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Students are introduced to the carbon cycle through discussion, modeling and a game. Students then complete activities and investigations on Greenhouse gasses, photosynthesis, cellular respiration and ecosystem services (functions and values of... (View More) intact ecosystems to humans). The unit is one of four under the Chicago Botanic Garden curriculum entitled, "Climate Change in My Backyard." (View Less)
This unit consists of two parts, each with several activities which require students to participate in investigations, discussions, computer data analysis, role-playing, and research. In Part 1, students examine the roles of Earth's energy balance... (View More) and the greenhouse effect in creating and affecting climate. Part 2 focuses on the biosphere as a system. Students examine the interactions of organisms, the effects of climate change on food webs, and the importance to humans of a healthy, intact ecosystem. The unit is one of four under the Chicago Botanic Garden curriculum entitled, "Climate Change in My Backyard." (View Less)
Designed for Science On a Sphere, this video is narrated by NASA scientist Peter Griffith who explains fast and slow carbon cycling on Earth. A banana is an example of fast, young carbon. A chunk of coal is an example of old, slow carbon. Carbon... (View More) dioxide and vegetation on land seen from space by satellites show the annual cycle: as plants grow during spring and summer they draw carbon dioxide out of the air during photosynthesis. When they die or go dormant during winter, carbon dioxide levels rise in the atmosphere. Burning fast or slow carbon to generate power or heat releases black carbon, also called soot which can be seen from space. (View Less)
This series of infographics was created to supplement the Here, There, Everywhere (HTE) exhibit and connects cross-cutting science content (Earth and planetary sciences and astrophysics) with everyday phenomena, helping to demonstrate the... (View More) universality of physical laws and the connection between our everyday world and the universe as a whole to non-experts. (View Less)
Images from NASA satellites showing atmospheric phenomena such as cyclones, hurricanes, high/low pressures, clouds and the jet stream are featured in this 10-minute planetarium show.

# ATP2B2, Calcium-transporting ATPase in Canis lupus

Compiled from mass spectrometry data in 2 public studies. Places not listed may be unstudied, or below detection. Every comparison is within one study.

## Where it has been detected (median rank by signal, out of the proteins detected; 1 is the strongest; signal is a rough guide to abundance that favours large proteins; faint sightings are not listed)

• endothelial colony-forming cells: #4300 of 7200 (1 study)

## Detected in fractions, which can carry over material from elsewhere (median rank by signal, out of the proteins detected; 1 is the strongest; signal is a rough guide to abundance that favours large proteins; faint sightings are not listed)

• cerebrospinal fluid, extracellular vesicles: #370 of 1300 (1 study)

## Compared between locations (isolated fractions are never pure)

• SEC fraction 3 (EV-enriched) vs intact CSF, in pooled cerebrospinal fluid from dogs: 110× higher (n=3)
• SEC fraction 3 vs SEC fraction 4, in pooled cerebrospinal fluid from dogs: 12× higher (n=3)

In a one minute time lapse video, viewers are shown the assembly sequence of the Global Precipitation Measurement satellite from its 2011 beginning at Goddard Space Flight Center in Maryland to its 2014 launch at Tanegashima Space Center in Japan.
The Global Precipitation Measurement mission provides a global perspective on rain and snow, along with the storms, impacts, patterns, hazards, and changes associated with those precipitation events. Several such events, which occurred during a... (View More) one-week period in August 2014, have been compiled into this short video (5:42 minutes) which features narration by NASA scientists. (View Less)
This Science On a Sphere video and docent show (script and playlist), explores factors that render Earth habitable and influence Earth's energy budget. The video gives an overview of NASA's Search for "Goldilocks Planets" - planets that are not too... (View More) hot or too cold for liquid water. (View Less)
This series of ten lessons has been developed to teach students about local and global water issues. They are based on NASA’s Global Precipitation Measurement (GPM) Mission. The activities are done largely outdoors and include scientific data... (View More) collection and analysis and integrate technology. Many of the lessons involve data collected based on protocols from the GLOBE Program. Each lesson is designed to take one hour; the lessons build on each other, but can also be used independently. Each lesson topic includes a lesson plan, PowerPoint presentation, student capture sheet and capture sheet answer guide. (View Less)